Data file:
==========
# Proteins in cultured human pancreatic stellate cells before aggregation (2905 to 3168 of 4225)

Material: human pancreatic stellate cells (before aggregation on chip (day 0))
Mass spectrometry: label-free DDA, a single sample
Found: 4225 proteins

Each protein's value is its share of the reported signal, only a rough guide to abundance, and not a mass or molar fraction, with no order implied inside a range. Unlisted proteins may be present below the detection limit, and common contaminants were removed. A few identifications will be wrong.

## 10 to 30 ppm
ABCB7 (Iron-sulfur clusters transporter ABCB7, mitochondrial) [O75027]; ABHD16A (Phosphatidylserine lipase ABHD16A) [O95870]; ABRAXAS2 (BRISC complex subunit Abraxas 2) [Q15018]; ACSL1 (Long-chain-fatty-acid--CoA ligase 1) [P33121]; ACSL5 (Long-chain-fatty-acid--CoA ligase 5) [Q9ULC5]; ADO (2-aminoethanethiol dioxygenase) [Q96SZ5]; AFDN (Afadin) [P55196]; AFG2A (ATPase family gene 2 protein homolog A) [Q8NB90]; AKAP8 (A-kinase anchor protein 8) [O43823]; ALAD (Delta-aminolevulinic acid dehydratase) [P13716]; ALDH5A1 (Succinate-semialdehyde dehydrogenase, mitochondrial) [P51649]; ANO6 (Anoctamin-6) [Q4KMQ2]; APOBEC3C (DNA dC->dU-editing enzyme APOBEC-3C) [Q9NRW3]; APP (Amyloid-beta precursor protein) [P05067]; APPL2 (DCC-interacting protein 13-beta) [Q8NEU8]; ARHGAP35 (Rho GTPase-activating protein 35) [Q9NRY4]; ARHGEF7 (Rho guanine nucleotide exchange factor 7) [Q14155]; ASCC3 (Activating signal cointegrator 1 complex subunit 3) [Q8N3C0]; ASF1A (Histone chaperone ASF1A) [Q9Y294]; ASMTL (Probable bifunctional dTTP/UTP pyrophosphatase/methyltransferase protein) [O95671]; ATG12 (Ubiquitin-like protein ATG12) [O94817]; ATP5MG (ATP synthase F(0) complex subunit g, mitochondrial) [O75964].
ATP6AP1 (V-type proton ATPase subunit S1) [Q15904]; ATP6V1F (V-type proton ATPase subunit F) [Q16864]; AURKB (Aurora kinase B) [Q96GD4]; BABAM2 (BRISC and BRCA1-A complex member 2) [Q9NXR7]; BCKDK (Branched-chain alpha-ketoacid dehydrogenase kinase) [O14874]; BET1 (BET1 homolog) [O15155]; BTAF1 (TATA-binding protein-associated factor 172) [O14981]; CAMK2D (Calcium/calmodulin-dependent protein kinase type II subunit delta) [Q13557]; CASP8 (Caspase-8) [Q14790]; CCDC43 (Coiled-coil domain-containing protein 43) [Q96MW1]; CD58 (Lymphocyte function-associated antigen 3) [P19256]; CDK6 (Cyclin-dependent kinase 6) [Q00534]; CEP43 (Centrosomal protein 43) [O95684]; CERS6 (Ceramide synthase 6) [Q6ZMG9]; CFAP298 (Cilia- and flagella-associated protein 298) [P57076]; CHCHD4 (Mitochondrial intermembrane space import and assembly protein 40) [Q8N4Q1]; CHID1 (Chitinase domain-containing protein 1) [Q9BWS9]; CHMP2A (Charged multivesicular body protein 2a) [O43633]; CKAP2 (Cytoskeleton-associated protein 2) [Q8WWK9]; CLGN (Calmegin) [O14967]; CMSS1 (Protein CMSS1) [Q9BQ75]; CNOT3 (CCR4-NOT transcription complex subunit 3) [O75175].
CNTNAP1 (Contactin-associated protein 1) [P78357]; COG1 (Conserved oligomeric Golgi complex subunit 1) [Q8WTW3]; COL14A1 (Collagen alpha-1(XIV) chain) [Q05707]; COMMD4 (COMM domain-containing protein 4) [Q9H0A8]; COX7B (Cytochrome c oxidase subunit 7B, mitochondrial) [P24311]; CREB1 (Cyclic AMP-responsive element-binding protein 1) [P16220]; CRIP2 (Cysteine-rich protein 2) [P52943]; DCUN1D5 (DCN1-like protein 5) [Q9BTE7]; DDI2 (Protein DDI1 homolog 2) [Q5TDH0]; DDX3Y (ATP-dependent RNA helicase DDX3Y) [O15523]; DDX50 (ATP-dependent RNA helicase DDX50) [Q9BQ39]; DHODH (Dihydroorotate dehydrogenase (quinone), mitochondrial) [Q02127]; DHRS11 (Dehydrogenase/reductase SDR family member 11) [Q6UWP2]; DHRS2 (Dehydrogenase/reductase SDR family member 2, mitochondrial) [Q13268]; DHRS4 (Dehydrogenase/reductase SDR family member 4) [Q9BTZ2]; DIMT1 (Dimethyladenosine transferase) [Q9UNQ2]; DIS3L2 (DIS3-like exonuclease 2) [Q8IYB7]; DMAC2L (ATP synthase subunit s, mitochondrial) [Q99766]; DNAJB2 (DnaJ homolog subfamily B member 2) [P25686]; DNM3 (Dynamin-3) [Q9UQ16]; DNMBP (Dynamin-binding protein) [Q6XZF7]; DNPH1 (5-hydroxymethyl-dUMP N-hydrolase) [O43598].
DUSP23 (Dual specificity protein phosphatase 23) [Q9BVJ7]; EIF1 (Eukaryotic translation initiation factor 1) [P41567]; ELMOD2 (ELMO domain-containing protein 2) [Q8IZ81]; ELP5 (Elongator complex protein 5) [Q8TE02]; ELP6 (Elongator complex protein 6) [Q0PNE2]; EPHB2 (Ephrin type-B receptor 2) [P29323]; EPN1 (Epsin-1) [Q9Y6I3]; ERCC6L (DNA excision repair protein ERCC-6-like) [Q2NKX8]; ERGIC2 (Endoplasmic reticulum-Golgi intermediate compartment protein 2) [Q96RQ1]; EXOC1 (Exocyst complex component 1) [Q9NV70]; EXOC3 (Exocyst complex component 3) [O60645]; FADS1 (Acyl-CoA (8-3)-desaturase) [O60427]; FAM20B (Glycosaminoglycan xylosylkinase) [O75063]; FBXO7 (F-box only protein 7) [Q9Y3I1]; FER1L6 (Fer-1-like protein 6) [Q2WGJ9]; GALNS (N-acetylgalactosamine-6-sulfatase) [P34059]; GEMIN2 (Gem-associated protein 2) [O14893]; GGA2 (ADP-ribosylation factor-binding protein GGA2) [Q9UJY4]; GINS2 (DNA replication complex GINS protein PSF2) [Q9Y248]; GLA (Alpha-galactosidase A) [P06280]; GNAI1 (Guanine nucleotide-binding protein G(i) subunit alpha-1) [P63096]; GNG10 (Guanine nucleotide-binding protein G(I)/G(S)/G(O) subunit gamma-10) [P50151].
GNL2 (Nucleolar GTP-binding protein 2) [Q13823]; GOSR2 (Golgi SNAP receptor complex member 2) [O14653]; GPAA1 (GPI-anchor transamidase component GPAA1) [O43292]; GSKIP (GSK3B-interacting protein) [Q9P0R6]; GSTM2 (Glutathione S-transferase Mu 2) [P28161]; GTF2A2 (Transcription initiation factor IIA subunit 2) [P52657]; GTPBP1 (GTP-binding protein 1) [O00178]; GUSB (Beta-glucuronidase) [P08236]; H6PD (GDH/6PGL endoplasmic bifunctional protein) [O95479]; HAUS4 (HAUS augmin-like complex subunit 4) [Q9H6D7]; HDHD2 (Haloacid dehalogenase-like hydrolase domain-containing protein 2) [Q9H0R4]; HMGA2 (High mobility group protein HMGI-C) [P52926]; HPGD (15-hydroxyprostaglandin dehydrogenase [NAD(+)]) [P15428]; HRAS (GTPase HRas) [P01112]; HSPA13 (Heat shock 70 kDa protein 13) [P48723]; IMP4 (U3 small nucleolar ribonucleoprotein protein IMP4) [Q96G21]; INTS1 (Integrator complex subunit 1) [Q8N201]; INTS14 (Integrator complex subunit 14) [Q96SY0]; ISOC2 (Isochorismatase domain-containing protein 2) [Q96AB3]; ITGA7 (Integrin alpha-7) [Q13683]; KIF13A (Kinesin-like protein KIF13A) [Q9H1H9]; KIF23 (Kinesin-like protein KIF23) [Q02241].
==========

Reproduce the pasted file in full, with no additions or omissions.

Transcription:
# Proteins in cultured human pancreatic stellate cells before aggregation (2905 to 3168 of 4225)

Material: human pancreatic stellate cells (before aggregation on chip (day 0))
Mass spectrometry: label-free DDA, a single sample
Found: 4225 proteins

Each protein's value is its share of the reported signal, only a rough guide to abundance, and not a mass or molar fraction, with no order implied inside a range. Unlisted proteins may be present below the detection limit, and common contaminants were removed. A few identifications will be wrong.

## 10 to 30 ppm
ABCB7 (Iron-sulfur clusters transporter ABCB7, mitochondrial) [O75027]; ABHD16A (Phosphatidylserine lipase ABHD16A) [O95870]; ABRAXAS2 (BRISC complex subunit Abraxas 2) [Q15018]; ACSL1 (Long-chain-fatty-acid--CoA ligase 1) [P33121]; ACSL5 (Long-chain-fatty-acid--CoA ligase 5) [Q9ULC5]; ADO (2-aminoethanethiol dioxygenase) [Q96SZ5]; AFDN (Afadin) [P55196]; AFG2A (ATPase family gene 2 protein homolog A) [Q8NB90]; AKAP8 (A-kinase anchor protein 8) [O43823]; ALAD (Delta-aminolevulinic acid dehydratase) [P13716]; ALDH5A1 (Succinate-semialdehyde dehydrogenase, mitochondrial) [P51649]; ANO6 (Anoctamin-6) [Q4KMQ2]; APOBEC3C (DNA dC->dU-editing enzyme APOBEC-3C) [Q9NRW3]; APP (Amyloid-beta precursor protein) [P05067]; APPL2 (DCC-interacting protein 13-beta) [Q8NEU8]; ARHGAP35 (Rho GTPase-activating protein 35) [Q9NRY4]; ARHGEF7 (Rho guanine nucleotide exchange factor 7) [Q14155]; ASCC3 (Activating signal cointegrator 1 complex subunit 3) [Q8N3C0]; ASF1A (Histone chaperone ASF1A) [Q9Y294]; ASMTL (Probable bifunctional dTTP/UTP pyrophosphatase/methyltransferase protein) [O95671]; ATG12 (Ubiquitin-like protein ATG12) [O94817]; ATP5MG (ATP synthase F(0) complex subunit g, mitochondrial) [O75964].
ATP6AP1 (V-type proton ATPase subunit S1) [Q15904]; ATP6V1F (V-type proton ATPase subunit F) [Q16864]; AURKB (Aurora kinase B) [Q96GD4]; BABAM2 (BRISC and BRCA1-A complex member 2) [Q9NXR7]; BCKDK (Branched-chain alpha-ketoacid dehydrogenase kinase) [O14874]; BET1 (BET1 homolog) [O15155]; BTAF1 (TATA-binding protein-associated factor 172) [O14981]; CAMK2D (Calcium/calmodulin-dependent protein kinase type II subunit delta) [Q13557]; CASP8 (Caspase-8) [Q14790]; CCDC43 (Coiled-coil domain-containing protein 43) [Q96MW1]; CD58 (Lymphocyte function-associated antigen 3) [P19256]; CDK6 (Cyclin-dependent kinase 6) [Q00534]; CEP43 (Centrosomal protein 43) [O95684]; CERS6 (Ceramide synthase 6) [Q6ZMG9]; CFAP298 (Cilia- and flagella-associated protein 298) [P57076]; CHCHD4 (Mitochondrial intermembrane space import and assembly protein 40) [Q8N4Q1]; CHID1 (Chitinase domain-containing protein 1) [Q9BWS9]; CHMP2A (Charged multivesicular body protein 2a) [O43633]; CKAP2 (Cytoskeleton-associated protein 2) [Q8WWK9]; CLGN (Calmegin) [O14967]; CMSS1 (Protein CMSS1) [Q9BQ75]; CNOT3 (CCR4-NOT transcription complex subunit 3) [O75175].
CNTNAP1 (Contactin-associated protein 1) [P78357]; COG1 (Conserved oligomeric Golgi complex subunit 1) [Q8WTW3]; COL14A1 (Collagen alpha-1(XIV) chain) [Q05707]; COMMD4 (COMM domain-containing protein 4) [Q9H0A8]; COX7B (Cytochrome c oxidase subunit 7B, mitochondrial) [P24311]; CREB1 (Cyclic AMP-responsive element-binding protein 1) [P16220]; CRIP2 (Cysteine-rich protein 2) [P52943]; DCUN1D5 (DCN1-like protein 5) [Q9BTE7]; DDI2 (Protein DDI1 homolog 2) [Q5TDH0]; DDX3Y (ATP-dependent RNA helicase DDX3Y) [O15523]; DDX50 (ATP-dependent RNA helicase DDX50) [Q9BQ39]; DHODH (Dihydroorotate dehydrogenase (quinone), mitochondrial) [Q02127]; DHRS11 (Dehydrogenase/reductase SDR family member 11) [Q6UWP2]; DHRS2 (Dehydrogenase/reductase SDR family member 2, mitochondrial) [Q13268]; DHRS4 (Dehydrogenase/reductase SDR family member 4) [Q9BTZ2]; DIMT1 (Dimethyladenosine transferase) [Q9UNQ2]; DIS3L2 (DIS3-like exonuclease 2) [Q8IYB7]; DMAC2L (ATP synthase subunit s, mitochondrial) [Q99766]; DNAJB2 (DnaJ homolog subfamily B member 2) [P25686]; DNM3 (Dynamin-3) [Q9UQ16]; DNMBP (Dynamin-binding protein) [Q6XZF7]; DNPH1 (5-hydroxymethyl-dUMP N-hydrolase) [O43598].
DUSP23 (Dual specificity protein phosphatase 23) [Q9BVJ7]; EIF1 (Eukaryotic translation initiation factor 1) [P41567]; ELMOD2 (ELMO domain-containing protein 2) [Q8IZ81]; ELP5 (Elongator complex protein 5) [Q8TE02]; ELP6 (Elongator complex protein 6) [Q0PNE2]; EPHB2 (Ephrin type-B receptor 2) [P29323]; EPN1 (Epsin-1) [Q9Y6I3]; ERCC6L (DNA excision repair protein ERCC-6-like) [Q2NKX8]; ERGIC2 (Endoplasmic reticulum-Golgi intermediate compartment protein 2) [Q96RQ1]; EXOC1 (Exocyst complex component 1) [Q9NV70]; EXOC3 (Exocyst complex component 3) [O60645]; FADS1 (Acyl-CoA (8-3)-desaturase) [O60427]; FAM20B (Glycosaminoglycan xylosylkinase) [O75063]; FBXO7 (F-box only protein 7) [Q9Y3I1]; FER1L6 (Fer-1-like protein 6) [Q2WGJ9]; GALNS (N-acetylgalactosamine-6-sulfatase) [P34059]; GEMIN2 (Gem-associated protein 2) [O14893]; GGA2 (ADP-ribosylation factor-binding protein GGA2) [Q9UJY4]; GINS2 (DNA replication complex GINS protein PSF2) [Q9Y248]; GLA (Alpha-galactosidase A) [P06280]; GNAI1 (Guanine nucleotide-binding protein G(i) subunit alpha-1) [P63096]; GNG10 (Guanine nucleotide-binding protein G(I)/G(S)/G(O) subunit gamma-10) [P50151].
GNL2 (Nucleolar GTP-binding protein 2) [Q13823]; GOSR2 (Golgi SNAP receptor complex member 2) [O14653]; GPAA1 (GPI-anchor transamidase component GPAA1) [O43292]; GSKIP (GSK3B-interacting protein) [Q9P0R6]; GSTM2 (Glutathione S-transferase Mu 2) [P28161]; GTF2A2 (Transcription initiation factor IIA subunit 2) [P52657]; GTPBP1 (GTP-binding protein 1) [O00178]; GUSB (Beta-glucuronidase) [P08236]; H6PD (GDH/6PGL endoplasmic bifunctional protein) [O95479]; HAUS4 (HAUS augmin-like complex subunit 4) [Q9H6D7]; HDHD2 (Haloacid dehalogenase-like hydrolase domain-containing protein 2) [Q9H0R4]; HMGA2 (High mobility group protein HMGI-C) [P52926]; HPGD (15-hydroxyprostaglandin dehydrogenase [NAD(+)]) [P15428]; HRAS (GTPase HRas) [P01112]; HSPA13 (Heat shock 70 kDa protein 13) [P48723]; IMP4 (U3 small nucleolar ribonucleoprotein protein IMP4) [Q96G21]; INTS1 (Integrator complex subunit 1) [Q8N201]; INTS14 (Integrator complex subunit 14) [Q96SY0]; ISOC2 (Isochorismatase domain-containing protein 2) [Q96AB3]; ITGA7 (Integrin alpha-7) [Q13683]; KIF13A (Kinesin-like protein KIF13A) [Q9H1H9]; KIF23 (Kinesin-like protein KIF23) [Q02241].